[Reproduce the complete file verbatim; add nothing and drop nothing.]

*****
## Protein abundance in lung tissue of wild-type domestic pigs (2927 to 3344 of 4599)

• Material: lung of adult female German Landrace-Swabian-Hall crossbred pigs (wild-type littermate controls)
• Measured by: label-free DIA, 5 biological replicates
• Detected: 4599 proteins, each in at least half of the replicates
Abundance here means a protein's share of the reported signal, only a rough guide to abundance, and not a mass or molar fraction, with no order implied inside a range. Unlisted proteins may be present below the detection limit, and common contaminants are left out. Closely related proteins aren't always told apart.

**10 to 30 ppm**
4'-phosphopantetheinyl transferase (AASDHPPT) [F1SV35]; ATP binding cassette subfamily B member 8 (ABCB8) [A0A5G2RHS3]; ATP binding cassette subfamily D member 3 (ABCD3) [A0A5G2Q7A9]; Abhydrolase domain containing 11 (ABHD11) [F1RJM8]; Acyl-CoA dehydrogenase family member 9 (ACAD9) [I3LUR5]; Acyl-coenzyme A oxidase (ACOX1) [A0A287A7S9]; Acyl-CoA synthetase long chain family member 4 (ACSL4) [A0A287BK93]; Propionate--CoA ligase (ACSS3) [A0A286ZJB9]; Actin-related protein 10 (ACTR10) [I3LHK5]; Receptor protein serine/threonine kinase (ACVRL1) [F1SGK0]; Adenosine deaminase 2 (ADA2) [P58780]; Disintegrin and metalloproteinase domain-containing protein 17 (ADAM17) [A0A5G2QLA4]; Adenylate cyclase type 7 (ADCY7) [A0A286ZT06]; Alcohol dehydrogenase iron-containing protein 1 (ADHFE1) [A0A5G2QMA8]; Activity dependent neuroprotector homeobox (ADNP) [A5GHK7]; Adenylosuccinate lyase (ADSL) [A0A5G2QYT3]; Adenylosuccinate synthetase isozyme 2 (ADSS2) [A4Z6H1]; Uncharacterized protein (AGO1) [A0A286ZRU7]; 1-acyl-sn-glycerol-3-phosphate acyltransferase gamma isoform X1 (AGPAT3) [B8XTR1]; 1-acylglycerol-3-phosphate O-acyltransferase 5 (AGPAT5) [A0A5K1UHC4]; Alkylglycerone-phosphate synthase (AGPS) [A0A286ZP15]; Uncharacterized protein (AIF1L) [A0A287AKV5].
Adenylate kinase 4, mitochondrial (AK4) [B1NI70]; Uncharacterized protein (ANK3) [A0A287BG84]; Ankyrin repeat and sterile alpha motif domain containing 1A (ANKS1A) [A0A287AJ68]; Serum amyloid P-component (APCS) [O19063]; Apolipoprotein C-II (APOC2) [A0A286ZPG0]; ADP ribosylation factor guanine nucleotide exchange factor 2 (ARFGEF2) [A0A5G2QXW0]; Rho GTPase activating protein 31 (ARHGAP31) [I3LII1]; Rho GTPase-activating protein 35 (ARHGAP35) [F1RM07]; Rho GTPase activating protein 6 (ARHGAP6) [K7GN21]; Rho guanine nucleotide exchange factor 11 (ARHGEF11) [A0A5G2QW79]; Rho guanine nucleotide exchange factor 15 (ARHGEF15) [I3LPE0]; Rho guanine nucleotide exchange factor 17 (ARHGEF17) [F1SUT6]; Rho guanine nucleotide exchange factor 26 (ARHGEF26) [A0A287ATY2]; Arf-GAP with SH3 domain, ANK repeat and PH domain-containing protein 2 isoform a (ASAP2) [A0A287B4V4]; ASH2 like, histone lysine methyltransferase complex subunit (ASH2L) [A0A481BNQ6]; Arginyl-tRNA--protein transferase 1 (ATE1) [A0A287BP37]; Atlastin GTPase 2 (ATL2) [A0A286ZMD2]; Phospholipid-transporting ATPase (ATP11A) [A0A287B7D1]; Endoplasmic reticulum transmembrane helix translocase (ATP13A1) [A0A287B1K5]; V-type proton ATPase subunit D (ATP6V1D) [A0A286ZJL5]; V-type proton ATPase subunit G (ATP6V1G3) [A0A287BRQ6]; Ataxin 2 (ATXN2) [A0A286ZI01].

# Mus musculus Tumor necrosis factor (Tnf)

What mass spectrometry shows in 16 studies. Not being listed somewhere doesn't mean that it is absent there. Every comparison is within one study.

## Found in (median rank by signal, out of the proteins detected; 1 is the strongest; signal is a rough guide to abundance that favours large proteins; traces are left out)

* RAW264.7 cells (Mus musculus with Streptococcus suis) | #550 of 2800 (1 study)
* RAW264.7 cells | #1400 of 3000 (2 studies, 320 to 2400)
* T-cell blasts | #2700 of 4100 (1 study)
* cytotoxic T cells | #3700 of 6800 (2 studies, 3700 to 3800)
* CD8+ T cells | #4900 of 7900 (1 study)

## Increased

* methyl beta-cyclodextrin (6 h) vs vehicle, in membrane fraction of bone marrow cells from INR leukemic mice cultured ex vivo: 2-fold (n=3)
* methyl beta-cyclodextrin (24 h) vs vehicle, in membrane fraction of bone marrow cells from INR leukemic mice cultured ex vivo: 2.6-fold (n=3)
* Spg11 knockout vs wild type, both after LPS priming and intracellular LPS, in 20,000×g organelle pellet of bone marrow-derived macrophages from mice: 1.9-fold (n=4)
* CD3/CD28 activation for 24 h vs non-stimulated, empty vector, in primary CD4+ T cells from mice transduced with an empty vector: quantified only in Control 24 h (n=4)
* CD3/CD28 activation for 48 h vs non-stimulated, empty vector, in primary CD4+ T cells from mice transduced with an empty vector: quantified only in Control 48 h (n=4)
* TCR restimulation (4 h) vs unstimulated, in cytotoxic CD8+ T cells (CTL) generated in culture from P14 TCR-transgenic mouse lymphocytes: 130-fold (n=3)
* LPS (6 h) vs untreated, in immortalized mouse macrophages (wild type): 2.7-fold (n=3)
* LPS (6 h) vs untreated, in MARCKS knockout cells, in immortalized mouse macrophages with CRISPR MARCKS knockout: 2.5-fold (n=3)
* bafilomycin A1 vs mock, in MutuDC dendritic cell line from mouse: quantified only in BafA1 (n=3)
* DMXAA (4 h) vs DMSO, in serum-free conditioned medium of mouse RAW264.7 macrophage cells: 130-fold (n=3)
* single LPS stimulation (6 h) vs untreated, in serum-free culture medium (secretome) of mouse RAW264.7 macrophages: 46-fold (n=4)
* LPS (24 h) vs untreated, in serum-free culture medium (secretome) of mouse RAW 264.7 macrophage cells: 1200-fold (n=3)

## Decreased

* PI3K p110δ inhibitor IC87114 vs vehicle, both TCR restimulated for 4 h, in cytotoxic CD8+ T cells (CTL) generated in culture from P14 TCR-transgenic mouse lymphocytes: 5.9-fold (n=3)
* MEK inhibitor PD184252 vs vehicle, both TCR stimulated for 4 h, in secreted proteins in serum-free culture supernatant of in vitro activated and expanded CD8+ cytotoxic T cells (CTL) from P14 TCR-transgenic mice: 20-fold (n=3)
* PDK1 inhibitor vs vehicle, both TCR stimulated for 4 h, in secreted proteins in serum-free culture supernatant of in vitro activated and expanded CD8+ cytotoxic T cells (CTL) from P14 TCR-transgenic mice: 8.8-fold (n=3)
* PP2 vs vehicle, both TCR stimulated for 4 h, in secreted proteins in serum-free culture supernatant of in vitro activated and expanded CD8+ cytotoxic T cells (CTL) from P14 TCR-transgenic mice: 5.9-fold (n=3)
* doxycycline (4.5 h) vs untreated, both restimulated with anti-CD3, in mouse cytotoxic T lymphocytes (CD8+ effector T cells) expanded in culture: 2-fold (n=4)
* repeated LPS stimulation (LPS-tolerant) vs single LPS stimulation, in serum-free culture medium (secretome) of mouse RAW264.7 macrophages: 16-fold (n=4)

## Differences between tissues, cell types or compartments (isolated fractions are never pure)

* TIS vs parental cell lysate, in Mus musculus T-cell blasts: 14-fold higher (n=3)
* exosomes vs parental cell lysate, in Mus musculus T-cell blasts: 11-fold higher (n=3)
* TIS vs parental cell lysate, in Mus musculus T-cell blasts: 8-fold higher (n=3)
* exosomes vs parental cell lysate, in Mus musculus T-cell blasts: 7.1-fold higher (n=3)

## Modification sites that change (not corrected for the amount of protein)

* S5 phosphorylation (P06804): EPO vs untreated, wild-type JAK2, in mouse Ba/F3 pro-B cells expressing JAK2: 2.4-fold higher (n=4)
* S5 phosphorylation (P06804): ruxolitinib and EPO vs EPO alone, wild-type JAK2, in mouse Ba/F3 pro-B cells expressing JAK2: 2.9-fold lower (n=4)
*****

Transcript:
## Protein abundance in lung tissue of wild-type domestic pigs (2927 to 3344 of 4599)

• Material: lung of adult female German Landrace-Swabian-Hall crossbred pigs (wild-type littermate controls)
• Measured by: label-free DIA, 5 biological replicates
• Detected: 4599 proteins, each in at least half of the replicates
Abundance here means a protein's share of the reported signal, only a rough guide to abundance, and not a mass or molar fraction, with no order implied inside a range. Unlisted proteins may be present below the detection limit, and common contaminants are left out. Closely related proteins aren't always told apart.

**10 to 30 ppm**
4'-phosphopantetheinyl transferase (AASDHPPT) [F1SV35]; ATP binding cassette subfamily B member 8 (ABCB8) [A0A5G2RHS3]; ATP binding cassette subfamily D member 3 (ABCD3) [A0A5G2Q7A9]; Abhydrolase domain containing 11 (ABHD11) [F1RJM8]; Acyl-CoA dehydrogenase family member 9 (ACAD9) [I3LUR5]; Acyl-coenzyme A oxidase (ACOX1) [A0A287A7S9]; Acyl-CoA synthetase long chain family member 4 (ACSL4) [A0A287BK93]; Propionate--CoA ligase (ACSS3) [A0A286ZJB9]; Actin-related protein 10 (ACTR10) [I3LHK5]; Receptor protein serine/threonine kinase (ACVRL1) [F1SGK0]; Adenosine deaminase 2 (ADA2) [P58780]; Disintegrin and metalloproteinase domain-containing protein 17 (ADAM17) [A0A5G2QLA4]; Adenylate cyclase type 7 (ADCY7) [A0A286ZT06]; Alcohol dehydrogenase iron-containing protein 1 (ADHFE1) [A0A5G2QMA8]; Activity dependent neuroprotector homeobox (ADNP) [A5GHK7]; Adenylosuccinate lyase (ADSL) [A0A5G2QYT3]; Adenylosuccinate synthetase isozyme 2 (ADSS2) [A4Z6H1]; Uncharacterized protein (AGO1) [A0A286ZRU7]; 1-acyl-sn-glycerol-3-phosphate acyltransferase gamma isoform X1 (AGPAT3) [B8XTR1]; 1-acylglycerol-3-phosphate O-acyltransferase 5 (AGPAT5) [A0A5K1UHC4]; Alkylglycerone-phosphate synthase (AGPS) [A0A286ZP15]; Uncharacterized protein (AIF1L) [A0A287AKV5].
Adenylate kinase 4, mitochondrial (AK4) [B1NI70]; Uncharacterized protein (ANK3) [A0A287BG84]; Ankyrin repeat and sterile alpha motif domain containing 1A (ANKS1A) [A0A287AJ68]; Serum amyloid P-component (APCS) [O19063]; Apolipoprotein C-II (APOC2) [A0A286ZPG0]; ADP ribosylation factor guanine nucleotide exchange factor 2 (ARFGEF2) [A0A5G2QXW0]; Rho GTPase activating protein 31 (ARHGAP31) [I3LII1]; Rho GTPase-activating protein 35 (ARHGAP35) [F1RM07]; Rho GTPase activating protein 6 (ARHGAP6) [K7GN21]; Rho guanine nucleotide exchange factor 11 (ARHGEF11) [A0A5G2QW79]; Rho guanine nucleotide exchange factor 15 (ARHGEF15) [I3LPE0]; Rho guanine nucleotide exchange factor 17 (ARHGEF17) [F1SUT6]; Rho guanine nucleotide exchange factor 26 (ARHGEF26) [A0A287ATY2]; Arf-GAP with SH3 domain, ANK repeat and PH domain-containing protein 2 isoform a (ASAP2) [A0A287B4V4]; ASH2 like, histone lysine methyltransferase complex subunit (ASH2L) [A0A481BNQ6]; Arginyl-tRNA--protein transferase 1 (ATE1) [A0A287BP37]; Atlastin GTPase 2 (ATL2) [A0A286ZMD2]; Phospholipid-transporting ATPase (ATP11A) [A0A287B7D1]; Endoplasmic reticulum transmembrane helix translocase (ATP13A1) [A0A287B1K5]; V-type proton ATPase subunit D (ATP6V1D) [A0A286ZJL5]; V-type proton ATPase subunit G (ATP6V1G3) [A0A287BRQ6]; Ataxin 2 (ATXN2) [A0A286ZI01].

# Mus musculus Tumor necrosis factor (Tnf)

What mass spectrometry shows in 16 studies. Not being listed somewhere doesn't mean that it is absent there. Every comparison is within one study.

## Found in (median rank by signal, out of the proteins detected; 1 is the strongest; signal is a rough guide to abundance that favours large proteins; traces are left out)

* RAW264.7 cells (Mus musculus with Streptococcus suis) | #550 of 2800 (1 study)
* RAW264.7 cells | #1400 of 3000 (2 studies, 320 to 2400)
* T-cell blasts | #2700 of 4100 (1 study)
* cytotoxic T cells | #3700 of 6800 (2 studies, 3700 to 3800)
* CD8+ T cells | #4900 of 7900 (1 study)

## Increased

* methyl beta-cyclodextrin (6 h) vs vehicle, in membrane fraction of bone marrow cells from INR leukemic mice cultured ex vivo: 2-fold (n=3)
* methyl beta-cyclodextrin (24 h) vs vehicle, in membrane fraction of bone marrow cells from INR leukemic mice cultured ex vivo: 2.6-fold (n=3)
* Spg11 knockout vs wild type, both after LPS priming and intracellular LPS, in 20,000×g organelle pellet of bone marrow-derived macrophages from mice: 1.9-fold (n=4)
* CD3/CD28 activation for 24 h vs non-stimulated, empty vector, in primary CD4+ T cells from mice transduced with an empty vector: quantified only in Control 24 h (n=4)
* CD3/CD28 activation for 48 h vs non-stimulated, empty vector, in primary CD4+ T cells from mice transduced with an empty vector: quantified only in Control 48 h (n=4)
* TCR restimulation (4 h) vs unstimulated, in cytotoxic CD8+ T cells (CTL) generated in culture from P14 TCR-transgenic mouse lymphocytes: 130-fold (n=3)
* LPS (6 h) vs untreated, in immortalized mouse macrophages (wild type): 2.7-fold (n=3)
* LPS (6 h) vs untreated, in MARCKS knockout cells, in immortalized mouse macrophages with CRISPR MARCKS knockout: 2.5-fold (n=3)
* bafilomycin A1 vs mock, in MutuDC dendritic cell line from mouse: quantified only in BafA1 (n=3)
* DMXAA (4 h) vs DMSO, in serum-free conditioned medium of mouse RAW264.7 macrophage cells: 130-fold (n=3)
* single LPS stimulation (6 h) vs untreated, in serum-free culture medium (secretome) of mouse RAW264.7 macrophages: 46-fold (n=4)
* LPS (24 h) vs untreated, in serum-free culture medium (secretome) of mouse RAW 264.7 macrophage cells: 1200-fold (n=3)

## Decreased

* PI3K p110δ inhibitor IC87114 vs vehicle, both TCR restimulated for 4 h, in cytotoxic CD8+ T cells (CTL) generated in culture from P14 TCR-transgenic mouse lymphocytes: 5.9-fold (n=3)
* MEK inhibitor PD184252 vs vehicle, both TCR stimulated for 4 h, in secreted proteins in serum-free culture supernatant of in vitro activated and expanded CD8+ cytotoxic T cells (CTL) from P14 TCR-transgenic mice: 20-fold (n=3)
* PDK1 inhibitor vs vehicle, both TCR stimulated for 4 h, in secreted proteins in serum-free culture supernatant of in vitro activated and expanded CD8+ cytotoxic T cells (CTL) from P14 TCR-transgenic mice: 8.8-fold (n=3)
* PP2 vs vehicle, both TCR stimulated for 4 h, in secreted proteins in serum-free culture supernatant of in vitro activated and expanded CD8+ cytotoxic T cells (CTL) from P14 TCR-transgenic mice: 5.9-fold (n=3)
* doxycycline (4.5 h) vs untreated, both restimulated with anti-CD3, in mouse cytotoxic T lymphocytes (CD8+ effector T cells) expanded in culture: 2-fold (n=4)
* repeated LPS stimulation (LPS-tolerant) vs single LPS stimulation, in serum-free culture medium (secretome) of mouse RAW264.7 macrophages: 16-fold (n=4)

## Differences between tissues, cell types or compartments (isolated fractions are never pure)

* TIS vs parental cell lysate, in Mus musculus T-cell blasts: 14-fold higher (n=3)
* exosomes vs parental cell lysate, in Mus musculus T-cell blasts: 11-fold higher (n=3)
* TIS vs parental cell lysate, in Mus musculus T-cell blasts: 8-fold higher (n=3)
* exosomes vs parental cell lysate, in Mus musculus T-cell blasts: 7.1-fold higher (n=3)

## Modification sites that change (not corrected for the amount of protein)

* S5 phosphorylation (P06804): EPO vs untreated, wild-type JAK2, in mouse Ba/F3 pro-B cells expressing JAK2: 2.4-fold higher (n=4)
* S5 phosphorylation (P06804): ruxolitinib and EPO vs EPO alone, wild-type JAK2, in mouse Ba/F3 pro-B cells expressing JAK2: 2.9-fold lower (n=4)